principles of training (RIPS)
- Reversibility – any adaptation that takes place as a result of training will be reversed when you stop training. If you take a break or don’t train often enough you will lose fitness
- Individual Needs- which is your personal fitness needs based on age, gender, fitness level and the sport for which we are training
- Progessive Overload - fitness can only be improved by training more than you normally do. You must start slowly and gradually increase the amount of exercise and keep overloading.
- Specificity – training must be matched to the needs of the sporting activity to improve fitness in the body parts the sport uses.
- In planning a programme, use the FITT principles:
- Frequency - decide how often to train.
- Intensity - choose how hard to train.
- Time - decide for how long to train.
- Type - decide which methods of training to use.
warm up and cool down
- gets your body ready for exercise
- increases blood flow to muscles
- strecthes muscles
- concentrates the mind
- Whole body exercise to raise heart rate and body temperature.
- Stretching to prepare muscles, ligaments and joints.
- Practising skills and techniques to be used in the session.
- gets your body back to normal
- helps reduce muscle tightening
- gets rid of extra blood and stops pooling in veins
- Light exercise to help remove carbon dioxide, lactic acid and other waste products.Gentle stretching to prevent muscle soreness and stiffness later.
- Circuit training involves performing a series of exercises in a special order called a circuit. Each activity takes place at a 'station'. It can be designed to improve speed, agility, coordination, balance and muscular endurance.
- Continuous training involves working for a sustained period of time without rest. It improves cardio-vascular fitness.
- Cross training involves using another sport or activity to improve your fitness. It happens when an athlete trains in a different environment. For example a volleyball player uses the power training for that sport to help with fitness for long jump.
- Fartlek training or 'speed play' training involves varying your speed and the type of terrain over which you run, walk, cycle or ski. It improves aerobic and anaerobic fitness.
- Interval training involves alternating between periods of hard exercise and rest. It improves speed and muscular endurance
- Weight training uses weights to provide resistance to the muscles. It improves muscular strength (high weight, low reps), muscular endurance (low weight, high reps, many sets) and power (medium weight and reps performed quickly)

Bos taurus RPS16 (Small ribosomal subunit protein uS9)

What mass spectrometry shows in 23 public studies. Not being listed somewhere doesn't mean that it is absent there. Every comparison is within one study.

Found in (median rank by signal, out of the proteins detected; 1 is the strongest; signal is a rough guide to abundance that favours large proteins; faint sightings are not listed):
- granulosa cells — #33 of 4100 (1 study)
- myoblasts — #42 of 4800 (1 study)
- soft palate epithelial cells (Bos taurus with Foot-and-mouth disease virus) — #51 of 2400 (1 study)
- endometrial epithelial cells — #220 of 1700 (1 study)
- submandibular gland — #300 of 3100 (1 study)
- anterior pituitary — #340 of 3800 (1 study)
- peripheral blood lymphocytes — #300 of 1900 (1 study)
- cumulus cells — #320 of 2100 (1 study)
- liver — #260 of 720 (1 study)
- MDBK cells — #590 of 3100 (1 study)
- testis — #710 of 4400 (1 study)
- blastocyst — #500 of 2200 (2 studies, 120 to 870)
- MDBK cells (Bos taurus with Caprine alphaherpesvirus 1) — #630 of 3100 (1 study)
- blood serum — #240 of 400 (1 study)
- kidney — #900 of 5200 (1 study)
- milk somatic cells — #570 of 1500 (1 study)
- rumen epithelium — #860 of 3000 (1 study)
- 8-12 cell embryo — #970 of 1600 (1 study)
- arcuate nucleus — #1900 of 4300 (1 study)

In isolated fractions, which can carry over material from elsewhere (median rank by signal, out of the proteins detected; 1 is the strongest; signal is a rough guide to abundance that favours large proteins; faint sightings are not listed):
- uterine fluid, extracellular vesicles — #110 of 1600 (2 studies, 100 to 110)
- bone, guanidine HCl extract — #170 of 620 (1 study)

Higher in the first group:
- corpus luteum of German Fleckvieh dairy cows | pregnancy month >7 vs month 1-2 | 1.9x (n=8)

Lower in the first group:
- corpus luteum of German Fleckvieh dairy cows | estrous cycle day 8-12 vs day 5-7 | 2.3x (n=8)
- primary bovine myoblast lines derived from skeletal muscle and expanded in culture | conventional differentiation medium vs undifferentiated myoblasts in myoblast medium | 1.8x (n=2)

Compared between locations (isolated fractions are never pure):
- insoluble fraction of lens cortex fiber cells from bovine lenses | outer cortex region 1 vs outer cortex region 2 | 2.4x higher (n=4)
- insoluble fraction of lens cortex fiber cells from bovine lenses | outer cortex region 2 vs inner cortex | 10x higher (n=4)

aerobic and anaerobic
- In aerobic exercise, which is steady and not too fast, the heart is able to supply enough oxygen to the muscles. Aerobic training improves cardiovascular fitness.
- Aerobic fitness is another way of describing cardiovascular fitness, or stamina. You can improve aerobic fitness by working in your aerobic target zone. This is found between 60-80% of your MHR. You cross your aerobic threshold, the heart rate above which you gain aerobic fitness, at 60% of our MHR.
- Anaerobic exercise is performed in short, fast bursts where the heart cannot supply enough oxygen to the muscles. Anaerobic training improves the ability of the muscles to work without enough oxygen when lactic acid is produced.
- You can improve your anaerobic fitness, which includes strength, power and muscular endurance, by working in your anaerobic target zone. This is found between 80-100% of your MHR. Anaerobic threshold is the heart rate above which you gain anaerobic fitness. You cross your anaerobic threshold at 80% of your MHR. Below 60% MHR you do not improve your aerobic or anaerobic fitness at all.
effects of exercise- bones/muscles
Immediate effects when first exercising:
- Muscles contract more often
- Blood flow to muscles increases
- Muscle temperature rises
- Little effect on bones and joints
Effects of regular training:
- Muscles increase in size (hypertrophy)
- Muscular endurance improves
- Muscles, tendons and ligaments around joints get stronger
- Joints become more stable and flexibility at joints increases
- Bone width and density increases
Specific- say exactly what you want to achieve, you need to be specific and outline exactly what you need to do to reach your target.
Measurable- goals need to be measurable so you can know when you've achieved them.
Archievable- you need to make your targets are set at the right level of difficulty. if the target is too easy it wont motivate you. if its to difficult you might just give up.
Realsitic- this means making sure you have everything you need to be able to fulfil your target. the could be physically or resources wise.
Time- give you a deadline for reaching your goal. it could be short or long term targets